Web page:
Equipping Data Scientists with the Tool to Perform Productively

By Geoff Soon, Managing Director of South Asia, Snowflake

A long sought-after resource, data scientists are often relegated to spending a significant portion of their time on tedious, mundane but fundamental tasks such as data cleaning and preparation. An IDC-Alteryx infographic1 also reports that up to 45 percent of time is wasted every week because data workers are unsuccessful in their activities. There is little disagreement, however, among data workers including data scientists, that collecting, organising, and cleaning data are the least enjoyable tasks they undertake.

In contrast, data analysts are in abundant supply in many companies. Although they may be well-equipped to address business problems directly, they lack the requisite technical background in data science to build their own machine learning (ML) models. It is paramount that organisations find an alternative method through which they can deploy their data analysts to unlock and monetise valuable insights with their data.

Data Engineering Tools Improve Data Scientists’ Efficiency

Remarkably, advancements made in 2020 point to growing trends for greater adoption and implementation of data science and ML in 2021. Emerging tools and technologies accelerate the work of data scientists while also empowering data analysts to move beyond descriptive analytics.

As more organisations acquire the ability to collect and store data inexpensively, they begin to see a need to build ML-powered data models. Organisations that store their data on-premises or rely on data centres may subsequently find their servers to be overloaded. By moving their data onto the cloud, organisations can easily consolidate their data in a single location, enabling fast and secure data sharing and analysis.

Built natively for the cloud, a data platform like Snowflake addresses efficiently hardware inspired challenges of data warehouses. These issues include the inability or lack of speed in scaling to meet business needs, data transformation, delays or even failures in process or data queries due to high volumes and myriad of other data operation activities.

Speed and Standard of Performance

Cloud native or cloud operations require a certain level of elasticity that pushes the infrastructure to scale up to keep up with extra computing needs and resources. Through the use of virtual environments including virtual warehouses, organisations are able to bring a degree of elastic computing to data science and analytics functions of the organisation. This can be critical in key business decision modelling.  

In addition, a nimble, agile cloud data environment enables support for structured and semi-structured data for analytics by optimising the data storage and queries.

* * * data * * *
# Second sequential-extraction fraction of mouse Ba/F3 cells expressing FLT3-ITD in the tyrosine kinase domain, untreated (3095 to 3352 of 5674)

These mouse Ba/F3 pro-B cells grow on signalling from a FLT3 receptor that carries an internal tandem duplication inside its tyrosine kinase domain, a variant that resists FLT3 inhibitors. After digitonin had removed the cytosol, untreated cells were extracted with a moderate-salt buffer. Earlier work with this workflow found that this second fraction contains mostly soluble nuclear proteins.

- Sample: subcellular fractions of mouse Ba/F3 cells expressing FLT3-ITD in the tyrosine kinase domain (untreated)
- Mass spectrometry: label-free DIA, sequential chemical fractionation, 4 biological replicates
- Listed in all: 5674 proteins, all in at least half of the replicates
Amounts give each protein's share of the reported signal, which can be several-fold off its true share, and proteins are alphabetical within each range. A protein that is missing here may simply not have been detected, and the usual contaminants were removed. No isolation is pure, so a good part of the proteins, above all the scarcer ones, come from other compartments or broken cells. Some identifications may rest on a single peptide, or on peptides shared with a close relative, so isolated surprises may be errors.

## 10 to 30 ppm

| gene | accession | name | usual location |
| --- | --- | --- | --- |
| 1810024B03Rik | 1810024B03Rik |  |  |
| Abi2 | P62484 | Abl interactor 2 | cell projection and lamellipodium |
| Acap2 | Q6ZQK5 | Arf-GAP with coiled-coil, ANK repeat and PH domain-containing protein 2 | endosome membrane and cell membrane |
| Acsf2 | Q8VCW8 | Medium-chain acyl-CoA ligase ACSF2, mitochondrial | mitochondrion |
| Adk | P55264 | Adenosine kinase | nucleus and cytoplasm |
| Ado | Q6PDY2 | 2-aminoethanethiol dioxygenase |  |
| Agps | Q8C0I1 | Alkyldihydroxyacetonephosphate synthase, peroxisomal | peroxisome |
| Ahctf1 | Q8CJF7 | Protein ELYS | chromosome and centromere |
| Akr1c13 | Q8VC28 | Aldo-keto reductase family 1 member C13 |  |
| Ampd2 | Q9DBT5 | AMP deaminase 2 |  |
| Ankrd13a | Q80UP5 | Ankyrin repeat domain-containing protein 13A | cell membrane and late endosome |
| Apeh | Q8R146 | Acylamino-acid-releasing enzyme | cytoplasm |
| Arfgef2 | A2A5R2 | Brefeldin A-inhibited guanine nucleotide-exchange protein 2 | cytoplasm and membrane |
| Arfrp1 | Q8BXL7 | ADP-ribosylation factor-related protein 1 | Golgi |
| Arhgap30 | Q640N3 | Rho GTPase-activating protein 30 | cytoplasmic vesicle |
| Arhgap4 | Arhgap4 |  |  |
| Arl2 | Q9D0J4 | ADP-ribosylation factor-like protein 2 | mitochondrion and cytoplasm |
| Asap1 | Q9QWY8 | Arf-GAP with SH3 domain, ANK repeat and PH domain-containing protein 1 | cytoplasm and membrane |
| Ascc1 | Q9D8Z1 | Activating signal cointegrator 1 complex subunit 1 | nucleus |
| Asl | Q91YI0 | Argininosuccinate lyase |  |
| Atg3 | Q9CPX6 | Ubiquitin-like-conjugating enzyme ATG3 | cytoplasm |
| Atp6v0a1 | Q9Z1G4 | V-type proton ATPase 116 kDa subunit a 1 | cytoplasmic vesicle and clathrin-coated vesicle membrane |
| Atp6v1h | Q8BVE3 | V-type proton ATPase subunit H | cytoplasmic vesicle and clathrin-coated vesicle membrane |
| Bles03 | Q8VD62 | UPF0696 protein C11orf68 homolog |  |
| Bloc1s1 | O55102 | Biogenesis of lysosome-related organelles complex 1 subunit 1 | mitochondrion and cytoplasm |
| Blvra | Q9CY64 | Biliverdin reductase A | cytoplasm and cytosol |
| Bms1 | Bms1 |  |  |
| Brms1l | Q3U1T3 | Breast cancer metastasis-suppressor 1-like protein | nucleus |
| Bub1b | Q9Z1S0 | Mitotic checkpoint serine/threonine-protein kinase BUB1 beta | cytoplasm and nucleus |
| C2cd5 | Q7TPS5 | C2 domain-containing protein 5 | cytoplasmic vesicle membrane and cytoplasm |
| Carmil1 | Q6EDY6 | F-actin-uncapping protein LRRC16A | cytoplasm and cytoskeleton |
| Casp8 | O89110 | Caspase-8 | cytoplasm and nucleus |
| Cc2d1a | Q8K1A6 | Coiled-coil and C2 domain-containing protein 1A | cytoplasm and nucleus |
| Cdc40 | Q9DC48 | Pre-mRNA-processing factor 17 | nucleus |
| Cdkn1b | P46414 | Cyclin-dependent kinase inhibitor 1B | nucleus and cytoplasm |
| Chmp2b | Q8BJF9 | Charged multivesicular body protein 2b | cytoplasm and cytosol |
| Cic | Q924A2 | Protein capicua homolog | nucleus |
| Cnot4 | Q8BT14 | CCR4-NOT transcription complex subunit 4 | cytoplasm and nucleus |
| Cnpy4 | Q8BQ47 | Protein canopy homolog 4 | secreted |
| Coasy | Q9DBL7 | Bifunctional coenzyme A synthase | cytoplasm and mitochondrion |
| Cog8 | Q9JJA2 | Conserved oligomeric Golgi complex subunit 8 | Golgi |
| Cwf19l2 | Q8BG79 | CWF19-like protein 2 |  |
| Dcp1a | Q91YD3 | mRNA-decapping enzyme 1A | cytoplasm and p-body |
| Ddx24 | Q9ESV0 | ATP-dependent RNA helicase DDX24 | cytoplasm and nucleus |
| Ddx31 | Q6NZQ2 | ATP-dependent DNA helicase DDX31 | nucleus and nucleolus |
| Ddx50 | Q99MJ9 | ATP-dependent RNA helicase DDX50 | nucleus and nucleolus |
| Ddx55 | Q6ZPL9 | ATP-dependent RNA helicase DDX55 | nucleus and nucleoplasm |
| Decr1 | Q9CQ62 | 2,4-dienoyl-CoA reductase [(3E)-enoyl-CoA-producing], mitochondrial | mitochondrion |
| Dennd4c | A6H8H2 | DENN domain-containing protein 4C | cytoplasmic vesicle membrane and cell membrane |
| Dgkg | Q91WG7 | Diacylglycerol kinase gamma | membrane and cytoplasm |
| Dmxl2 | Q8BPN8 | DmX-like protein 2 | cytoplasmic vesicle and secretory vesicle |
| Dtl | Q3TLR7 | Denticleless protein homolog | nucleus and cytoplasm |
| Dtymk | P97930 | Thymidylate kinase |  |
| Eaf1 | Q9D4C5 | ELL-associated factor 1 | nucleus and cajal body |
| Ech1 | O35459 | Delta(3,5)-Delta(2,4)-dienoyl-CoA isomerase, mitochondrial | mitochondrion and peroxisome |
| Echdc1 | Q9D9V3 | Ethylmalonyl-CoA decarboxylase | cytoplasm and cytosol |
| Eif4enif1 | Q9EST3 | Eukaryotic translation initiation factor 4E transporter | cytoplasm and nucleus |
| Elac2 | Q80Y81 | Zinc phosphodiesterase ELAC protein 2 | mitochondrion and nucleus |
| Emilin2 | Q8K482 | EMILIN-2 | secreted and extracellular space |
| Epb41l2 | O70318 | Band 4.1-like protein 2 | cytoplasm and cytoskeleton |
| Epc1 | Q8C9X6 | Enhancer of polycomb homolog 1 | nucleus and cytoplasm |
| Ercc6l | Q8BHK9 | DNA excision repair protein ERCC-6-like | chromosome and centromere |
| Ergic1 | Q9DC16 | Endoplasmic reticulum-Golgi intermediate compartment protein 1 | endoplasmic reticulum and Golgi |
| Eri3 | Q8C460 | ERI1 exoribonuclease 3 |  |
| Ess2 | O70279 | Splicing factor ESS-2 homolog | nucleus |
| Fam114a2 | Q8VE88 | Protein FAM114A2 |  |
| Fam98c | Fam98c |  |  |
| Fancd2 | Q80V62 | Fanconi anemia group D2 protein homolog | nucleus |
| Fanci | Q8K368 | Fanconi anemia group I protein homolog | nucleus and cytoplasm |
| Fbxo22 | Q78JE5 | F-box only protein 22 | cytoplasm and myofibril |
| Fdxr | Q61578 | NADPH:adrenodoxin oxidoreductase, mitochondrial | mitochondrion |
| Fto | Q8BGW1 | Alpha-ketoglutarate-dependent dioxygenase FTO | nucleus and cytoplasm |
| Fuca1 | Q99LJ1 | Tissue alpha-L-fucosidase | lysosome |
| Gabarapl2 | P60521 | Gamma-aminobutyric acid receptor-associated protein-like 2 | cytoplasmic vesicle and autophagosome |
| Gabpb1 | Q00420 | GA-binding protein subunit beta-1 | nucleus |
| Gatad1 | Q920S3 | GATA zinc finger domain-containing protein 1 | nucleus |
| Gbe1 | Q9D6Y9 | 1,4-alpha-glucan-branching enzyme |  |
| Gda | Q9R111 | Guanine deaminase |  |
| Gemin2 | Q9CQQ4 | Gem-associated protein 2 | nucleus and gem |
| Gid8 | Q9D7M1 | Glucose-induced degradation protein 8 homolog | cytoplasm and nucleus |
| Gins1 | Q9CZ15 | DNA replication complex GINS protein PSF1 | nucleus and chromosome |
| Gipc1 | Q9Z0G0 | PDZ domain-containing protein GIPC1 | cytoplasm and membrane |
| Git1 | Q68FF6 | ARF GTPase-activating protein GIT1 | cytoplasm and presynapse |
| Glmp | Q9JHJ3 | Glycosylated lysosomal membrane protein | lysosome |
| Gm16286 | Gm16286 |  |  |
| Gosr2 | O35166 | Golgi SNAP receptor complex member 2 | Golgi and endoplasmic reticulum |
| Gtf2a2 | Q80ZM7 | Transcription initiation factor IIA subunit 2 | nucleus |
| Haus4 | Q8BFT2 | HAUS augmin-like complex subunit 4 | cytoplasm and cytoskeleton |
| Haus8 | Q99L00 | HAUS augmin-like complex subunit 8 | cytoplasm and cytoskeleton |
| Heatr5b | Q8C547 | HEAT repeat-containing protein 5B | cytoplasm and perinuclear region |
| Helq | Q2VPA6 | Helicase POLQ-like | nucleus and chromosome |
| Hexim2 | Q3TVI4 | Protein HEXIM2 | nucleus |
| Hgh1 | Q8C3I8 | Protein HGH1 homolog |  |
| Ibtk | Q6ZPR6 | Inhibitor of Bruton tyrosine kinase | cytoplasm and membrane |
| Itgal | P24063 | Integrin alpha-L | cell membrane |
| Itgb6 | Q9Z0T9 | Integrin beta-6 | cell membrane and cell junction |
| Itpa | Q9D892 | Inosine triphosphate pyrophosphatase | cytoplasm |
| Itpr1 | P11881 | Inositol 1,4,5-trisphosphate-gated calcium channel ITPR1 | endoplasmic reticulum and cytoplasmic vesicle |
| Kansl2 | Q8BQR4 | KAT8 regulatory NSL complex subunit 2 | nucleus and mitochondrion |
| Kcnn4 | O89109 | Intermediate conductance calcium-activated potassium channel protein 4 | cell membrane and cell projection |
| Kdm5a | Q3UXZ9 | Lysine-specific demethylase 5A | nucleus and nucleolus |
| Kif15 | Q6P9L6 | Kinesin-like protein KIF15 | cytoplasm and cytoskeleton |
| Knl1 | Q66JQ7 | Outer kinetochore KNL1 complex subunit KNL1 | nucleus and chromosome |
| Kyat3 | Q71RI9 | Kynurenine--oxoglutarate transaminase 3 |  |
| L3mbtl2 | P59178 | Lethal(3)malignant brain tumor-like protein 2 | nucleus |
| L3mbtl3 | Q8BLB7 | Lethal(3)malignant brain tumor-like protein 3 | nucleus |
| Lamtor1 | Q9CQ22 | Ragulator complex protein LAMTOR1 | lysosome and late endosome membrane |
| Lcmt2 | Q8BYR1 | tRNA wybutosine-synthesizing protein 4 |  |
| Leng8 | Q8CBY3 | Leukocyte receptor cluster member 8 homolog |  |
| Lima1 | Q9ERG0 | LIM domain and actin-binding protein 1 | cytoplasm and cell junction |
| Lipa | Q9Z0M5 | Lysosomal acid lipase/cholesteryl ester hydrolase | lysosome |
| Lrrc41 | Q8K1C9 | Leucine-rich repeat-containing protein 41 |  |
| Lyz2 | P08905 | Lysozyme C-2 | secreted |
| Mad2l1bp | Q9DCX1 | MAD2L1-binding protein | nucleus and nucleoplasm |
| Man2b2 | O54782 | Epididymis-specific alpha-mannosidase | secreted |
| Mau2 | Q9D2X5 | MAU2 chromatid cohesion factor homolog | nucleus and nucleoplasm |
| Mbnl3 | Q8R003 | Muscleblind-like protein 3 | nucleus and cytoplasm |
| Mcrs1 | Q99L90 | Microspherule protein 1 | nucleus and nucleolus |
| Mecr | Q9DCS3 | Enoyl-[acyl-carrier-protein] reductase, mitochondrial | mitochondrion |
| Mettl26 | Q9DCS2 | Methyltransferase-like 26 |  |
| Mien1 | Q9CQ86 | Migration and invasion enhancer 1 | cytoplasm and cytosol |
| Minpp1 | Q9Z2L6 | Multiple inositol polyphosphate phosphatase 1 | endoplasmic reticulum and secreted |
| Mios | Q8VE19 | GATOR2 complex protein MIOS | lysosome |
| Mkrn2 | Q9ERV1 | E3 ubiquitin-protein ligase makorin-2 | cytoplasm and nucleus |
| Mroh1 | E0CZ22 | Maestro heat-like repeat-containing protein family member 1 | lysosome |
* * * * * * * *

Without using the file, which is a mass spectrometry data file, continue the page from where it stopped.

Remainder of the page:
When provisioning data analysts and workers in an organisation for example, the load on any traditional warehouse can be significant with queries and compute activities competing for resources. As a result, the delays or lack of concurrency become a key issue in delivering the outcomes for the organisation’s data analysts or scientists.  

Through a data platform, concurrency issues are addressed through a multicluster architecture where unique queries from one virtual warehouse are segregated and do not impact other virtual data warehouse environments. Data specialists including scientists can function productively without suffering delays compounding the mundane, tedious functions.

Seamless Data Sharing

It is critical that data scientists and analysts be able to extract, load and share data, especially on findings and reports with other key stakeholders. The Snowflake Data Cloud enables sharing not only within the organisation but with external users in a safe and secure manner. Today, as data analytics requires data inputs from a variety of sources, it is becoming a greater imperative that data sharing is seamless and effective.

Built to be of high availability, the Data Cloud ensures high performance operations across platforms including hyper scaler platform AWS or Azure. This enables data workers including scientists to perform their mission critical functions to deliver the reports that make a difference.

The Data Cloud Delivers Value to Analytics

In summary, it is obvious that a modern platform is crucial to analysing and sharing data quickly and with security and in-built governance. Organisations require architecture that enables data consolidation, efficient data preparation, and an extensive partner ecosystem. In doing so, they can benefit greatly from new trends in data science and ML when they mobilise their data.

A data platform that provides companies with the ability to consolidate their data into a single source of truth delivers unparalleled value and benefits. When data analysis and insights can be shared internally and externally without needing to be shifted around, teams will be able to collaborate smoothly, increase their productivity, and engage better with their work. This unified approach also enables data scientists to resubmit findings from their ML activities for general-purpose analytics, as well as embed them within the decision-making process.

In short, data is fast transforming into an actionable asset. Data scientists and data analysts alike benefit from cloud technologies that provide virtually unlimited amounts of compute resources. When organisations manage their data effectively, they will then be able to harness the full power of data to improve their business effectively.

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